From its first charter in 1600, the English East India Company
(EIC) operated one of the most extensive shipping operations in
support of its trading enterprises during the colonial period.
The merchant or mercantile fleet was responsible
for carrying cargoes outward to the east, returning richly laden
with exotic goods which found a ready (and profitable) market
What you will find in the search results
This database at present focuses on vessels which were in the East India
Company's merchant service, which operated from 1600 to 1834.
Sometimes vessels were employed by the Company for a short time although generally employed in other roles (see the note about ship roles). If they were in the mercantile service for any period, however short, you will find them here.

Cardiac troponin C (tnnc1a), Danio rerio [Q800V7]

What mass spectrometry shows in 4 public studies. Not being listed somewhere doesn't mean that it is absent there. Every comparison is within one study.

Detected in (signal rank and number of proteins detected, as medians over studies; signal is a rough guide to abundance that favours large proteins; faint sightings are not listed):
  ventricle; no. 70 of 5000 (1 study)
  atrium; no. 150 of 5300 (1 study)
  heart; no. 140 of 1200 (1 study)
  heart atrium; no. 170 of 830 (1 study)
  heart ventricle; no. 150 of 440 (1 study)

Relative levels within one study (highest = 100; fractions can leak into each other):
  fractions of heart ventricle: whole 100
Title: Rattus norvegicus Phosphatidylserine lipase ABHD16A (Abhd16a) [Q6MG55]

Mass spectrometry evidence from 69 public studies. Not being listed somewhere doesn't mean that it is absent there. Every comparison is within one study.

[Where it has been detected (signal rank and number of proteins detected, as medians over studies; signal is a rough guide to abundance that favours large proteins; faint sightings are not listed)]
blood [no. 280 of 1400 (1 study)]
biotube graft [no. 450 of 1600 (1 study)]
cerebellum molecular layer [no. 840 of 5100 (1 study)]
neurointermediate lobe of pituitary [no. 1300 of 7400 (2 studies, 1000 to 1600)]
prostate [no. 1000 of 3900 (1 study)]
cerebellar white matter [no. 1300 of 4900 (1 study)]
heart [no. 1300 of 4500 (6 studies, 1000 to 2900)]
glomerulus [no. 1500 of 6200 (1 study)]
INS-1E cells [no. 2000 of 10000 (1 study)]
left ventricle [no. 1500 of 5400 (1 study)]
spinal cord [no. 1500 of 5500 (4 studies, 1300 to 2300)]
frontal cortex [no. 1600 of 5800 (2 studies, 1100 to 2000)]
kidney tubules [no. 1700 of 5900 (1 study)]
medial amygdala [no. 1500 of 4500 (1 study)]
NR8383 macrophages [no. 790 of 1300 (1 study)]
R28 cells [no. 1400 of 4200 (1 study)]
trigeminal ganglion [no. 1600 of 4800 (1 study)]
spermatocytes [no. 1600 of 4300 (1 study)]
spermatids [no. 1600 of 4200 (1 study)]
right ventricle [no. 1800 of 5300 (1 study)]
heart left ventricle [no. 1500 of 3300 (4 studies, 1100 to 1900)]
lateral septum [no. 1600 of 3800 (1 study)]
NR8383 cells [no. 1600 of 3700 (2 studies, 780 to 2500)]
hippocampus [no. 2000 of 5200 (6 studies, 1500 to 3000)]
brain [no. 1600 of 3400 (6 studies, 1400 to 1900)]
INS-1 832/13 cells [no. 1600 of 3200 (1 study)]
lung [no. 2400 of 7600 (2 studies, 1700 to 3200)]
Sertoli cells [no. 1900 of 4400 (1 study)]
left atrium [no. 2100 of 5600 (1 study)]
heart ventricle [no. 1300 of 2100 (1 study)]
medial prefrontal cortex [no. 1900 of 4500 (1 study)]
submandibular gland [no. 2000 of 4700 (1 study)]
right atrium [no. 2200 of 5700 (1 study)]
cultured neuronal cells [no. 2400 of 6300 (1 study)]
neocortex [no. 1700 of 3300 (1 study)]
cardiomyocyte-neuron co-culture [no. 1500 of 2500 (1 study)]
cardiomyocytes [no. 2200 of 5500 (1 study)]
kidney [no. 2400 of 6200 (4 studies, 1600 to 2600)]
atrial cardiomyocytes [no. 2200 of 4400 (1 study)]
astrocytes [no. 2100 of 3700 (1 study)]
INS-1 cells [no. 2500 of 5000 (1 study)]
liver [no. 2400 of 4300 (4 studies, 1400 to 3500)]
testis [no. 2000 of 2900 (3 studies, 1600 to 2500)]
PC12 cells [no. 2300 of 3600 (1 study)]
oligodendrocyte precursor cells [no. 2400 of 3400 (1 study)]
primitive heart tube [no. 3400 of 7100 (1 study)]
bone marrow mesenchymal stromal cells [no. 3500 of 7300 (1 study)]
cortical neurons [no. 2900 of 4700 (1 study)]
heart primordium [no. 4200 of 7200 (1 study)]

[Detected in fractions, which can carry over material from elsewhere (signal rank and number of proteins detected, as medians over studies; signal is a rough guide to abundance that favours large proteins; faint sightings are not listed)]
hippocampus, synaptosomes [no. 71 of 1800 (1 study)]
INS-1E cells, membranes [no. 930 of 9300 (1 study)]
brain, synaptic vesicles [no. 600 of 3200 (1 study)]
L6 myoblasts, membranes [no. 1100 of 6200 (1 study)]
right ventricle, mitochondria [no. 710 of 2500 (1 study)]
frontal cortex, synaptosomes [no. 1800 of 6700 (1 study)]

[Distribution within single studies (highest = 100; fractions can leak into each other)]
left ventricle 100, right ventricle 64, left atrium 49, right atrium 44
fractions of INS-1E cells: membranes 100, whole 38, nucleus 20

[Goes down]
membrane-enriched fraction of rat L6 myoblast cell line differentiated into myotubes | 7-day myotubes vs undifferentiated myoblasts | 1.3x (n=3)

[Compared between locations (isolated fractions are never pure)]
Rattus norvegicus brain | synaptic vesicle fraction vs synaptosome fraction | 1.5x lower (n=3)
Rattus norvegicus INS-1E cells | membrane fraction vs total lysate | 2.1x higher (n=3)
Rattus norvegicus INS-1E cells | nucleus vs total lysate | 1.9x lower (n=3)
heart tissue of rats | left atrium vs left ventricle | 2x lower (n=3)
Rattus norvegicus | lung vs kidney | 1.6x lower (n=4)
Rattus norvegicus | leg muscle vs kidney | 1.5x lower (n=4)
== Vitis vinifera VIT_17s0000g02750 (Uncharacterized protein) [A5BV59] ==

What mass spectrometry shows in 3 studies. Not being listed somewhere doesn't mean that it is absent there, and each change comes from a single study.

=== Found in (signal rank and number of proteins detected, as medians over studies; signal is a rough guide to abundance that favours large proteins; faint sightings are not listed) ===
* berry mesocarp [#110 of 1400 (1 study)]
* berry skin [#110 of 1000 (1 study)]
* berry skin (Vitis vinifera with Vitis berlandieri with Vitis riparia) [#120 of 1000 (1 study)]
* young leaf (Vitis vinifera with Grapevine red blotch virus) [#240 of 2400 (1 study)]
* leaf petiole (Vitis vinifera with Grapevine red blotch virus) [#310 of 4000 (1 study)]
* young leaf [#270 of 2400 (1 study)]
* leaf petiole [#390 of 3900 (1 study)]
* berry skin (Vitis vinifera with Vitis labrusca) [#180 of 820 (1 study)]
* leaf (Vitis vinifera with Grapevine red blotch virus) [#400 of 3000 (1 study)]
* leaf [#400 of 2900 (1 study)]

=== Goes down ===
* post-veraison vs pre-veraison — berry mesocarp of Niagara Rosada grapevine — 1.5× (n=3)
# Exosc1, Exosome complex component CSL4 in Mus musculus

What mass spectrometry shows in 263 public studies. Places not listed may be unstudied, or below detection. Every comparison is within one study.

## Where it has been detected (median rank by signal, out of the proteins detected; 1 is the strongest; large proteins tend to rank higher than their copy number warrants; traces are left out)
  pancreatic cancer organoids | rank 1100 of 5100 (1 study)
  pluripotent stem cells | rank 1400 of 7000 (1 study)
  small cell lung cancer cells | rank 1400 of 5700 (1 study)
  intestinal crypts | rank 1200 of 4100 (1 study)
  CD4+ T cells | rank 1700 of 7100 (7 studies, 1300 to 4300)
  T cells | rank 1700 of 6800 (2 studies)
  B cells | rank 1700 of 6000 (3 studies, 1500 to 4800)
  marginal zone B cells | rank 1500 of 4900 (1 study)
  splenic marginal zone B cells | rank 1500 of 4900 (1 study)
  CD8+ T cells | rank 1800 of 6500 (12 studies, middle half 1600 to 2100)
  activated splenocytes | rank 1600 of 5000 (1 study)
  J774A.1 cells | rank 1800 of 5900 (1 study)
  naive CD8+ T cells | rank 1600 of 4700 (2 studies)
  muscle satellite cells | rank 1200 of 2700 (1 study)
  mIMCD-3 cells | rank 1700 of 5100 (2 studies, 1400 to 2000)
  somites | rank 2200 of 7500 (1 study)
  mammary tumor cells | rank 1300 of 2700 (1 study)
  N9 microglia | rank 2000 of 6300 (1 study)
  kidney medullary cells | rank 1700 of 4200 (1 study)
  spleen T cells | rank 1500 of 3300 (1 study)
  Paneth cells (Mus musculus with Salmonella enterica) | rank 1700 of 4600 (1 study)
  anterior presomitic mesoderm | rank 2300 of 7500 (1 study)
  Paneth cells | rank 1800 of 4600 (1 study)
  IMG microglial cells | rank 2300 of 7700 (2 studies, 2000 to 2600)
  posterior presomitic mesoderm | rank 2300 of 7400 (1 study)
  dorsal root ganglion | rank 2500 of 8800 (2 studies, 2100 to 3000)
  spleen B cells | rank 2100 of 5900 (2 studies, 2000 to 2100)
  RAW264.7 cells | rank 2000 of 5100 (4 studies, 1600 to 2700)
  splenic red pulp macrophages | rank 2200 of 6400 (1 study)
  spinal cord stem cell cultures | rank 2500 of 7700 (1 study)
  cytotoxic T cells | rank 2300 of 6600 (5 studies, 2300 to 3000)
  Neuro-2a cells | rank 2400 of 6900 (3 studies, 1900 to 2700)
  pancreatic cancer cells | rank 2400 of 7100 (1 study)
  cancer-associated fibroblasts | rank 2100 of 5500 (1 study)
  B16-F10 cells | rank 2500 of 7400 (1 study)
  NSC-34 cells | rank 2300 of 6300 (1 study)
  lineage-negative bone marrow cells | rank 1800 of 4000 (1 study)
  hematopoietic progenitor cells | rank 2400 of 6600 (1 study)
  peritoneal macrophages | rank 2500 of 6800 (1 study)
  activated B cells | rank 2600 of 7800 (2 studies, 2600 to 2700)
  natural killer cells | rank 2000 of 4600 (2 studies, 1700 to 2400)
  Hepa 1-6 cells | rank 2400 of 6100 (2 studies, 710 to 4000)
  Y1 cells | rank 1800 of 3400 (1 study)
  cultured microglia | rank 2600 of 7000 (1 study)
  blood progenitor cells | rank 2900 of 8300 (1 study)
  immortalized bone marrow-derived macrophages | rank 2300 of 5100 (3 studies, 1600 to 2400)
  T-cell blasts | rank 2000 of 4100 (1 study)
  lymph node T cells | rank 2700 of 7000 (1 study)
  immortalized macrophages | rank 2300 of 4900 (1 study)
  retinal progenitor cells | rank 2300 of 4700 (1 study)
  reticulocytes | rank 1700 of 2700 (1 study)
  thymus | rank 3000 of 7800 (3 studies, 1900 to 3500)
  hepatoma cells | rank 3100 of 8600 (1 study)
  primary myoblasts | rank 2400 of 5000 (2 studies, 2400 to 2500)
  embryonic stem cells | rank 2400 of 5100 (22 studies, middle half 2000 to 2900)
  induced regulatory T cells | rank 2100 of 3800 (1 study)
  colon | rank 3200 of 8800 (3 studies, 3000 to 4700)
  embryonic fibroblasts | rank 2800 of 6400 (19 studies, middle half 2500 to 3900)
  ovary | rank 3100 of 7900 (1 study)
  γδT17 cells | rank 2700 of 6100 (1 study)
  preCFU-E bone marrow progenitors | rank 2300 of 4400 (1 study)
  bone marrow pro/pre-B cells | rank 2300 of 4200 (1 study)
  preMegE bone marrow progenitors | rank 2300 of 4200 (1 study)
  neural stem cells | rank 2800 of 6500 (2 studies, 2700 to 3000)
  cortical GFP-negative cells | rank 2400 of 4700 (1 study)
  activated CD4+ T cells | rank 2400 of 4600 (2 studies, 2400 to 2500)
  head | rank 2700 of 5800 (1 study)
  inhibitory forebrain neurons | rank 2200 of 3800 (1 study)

The East India Company had other sea services, and there were also independent traders, some who had permission to trade and others who did not. These are
NOT routinely covered here, although I may cover them later.
- Bombay Marine/Indian Navy (1613-1863)
- Royal Indian Marine/Navy (1877-1947)
- Pilot Service (harbours, ports and rivers)
- Country Service (local merchant shipping in Asia)
- Interlopers (ships which 'trespassed' on the EIC trade)
- Licensed ships (ships which had permission to trade)
Note also that the term 'East Indiaman'
was used fairly loosely and could refer not only to ships of the
English East India Company (EIC) but also to the trading companies
of other nations, such as the Dutch, Danish or French companies,
and also, more generally to any ship trading to the east.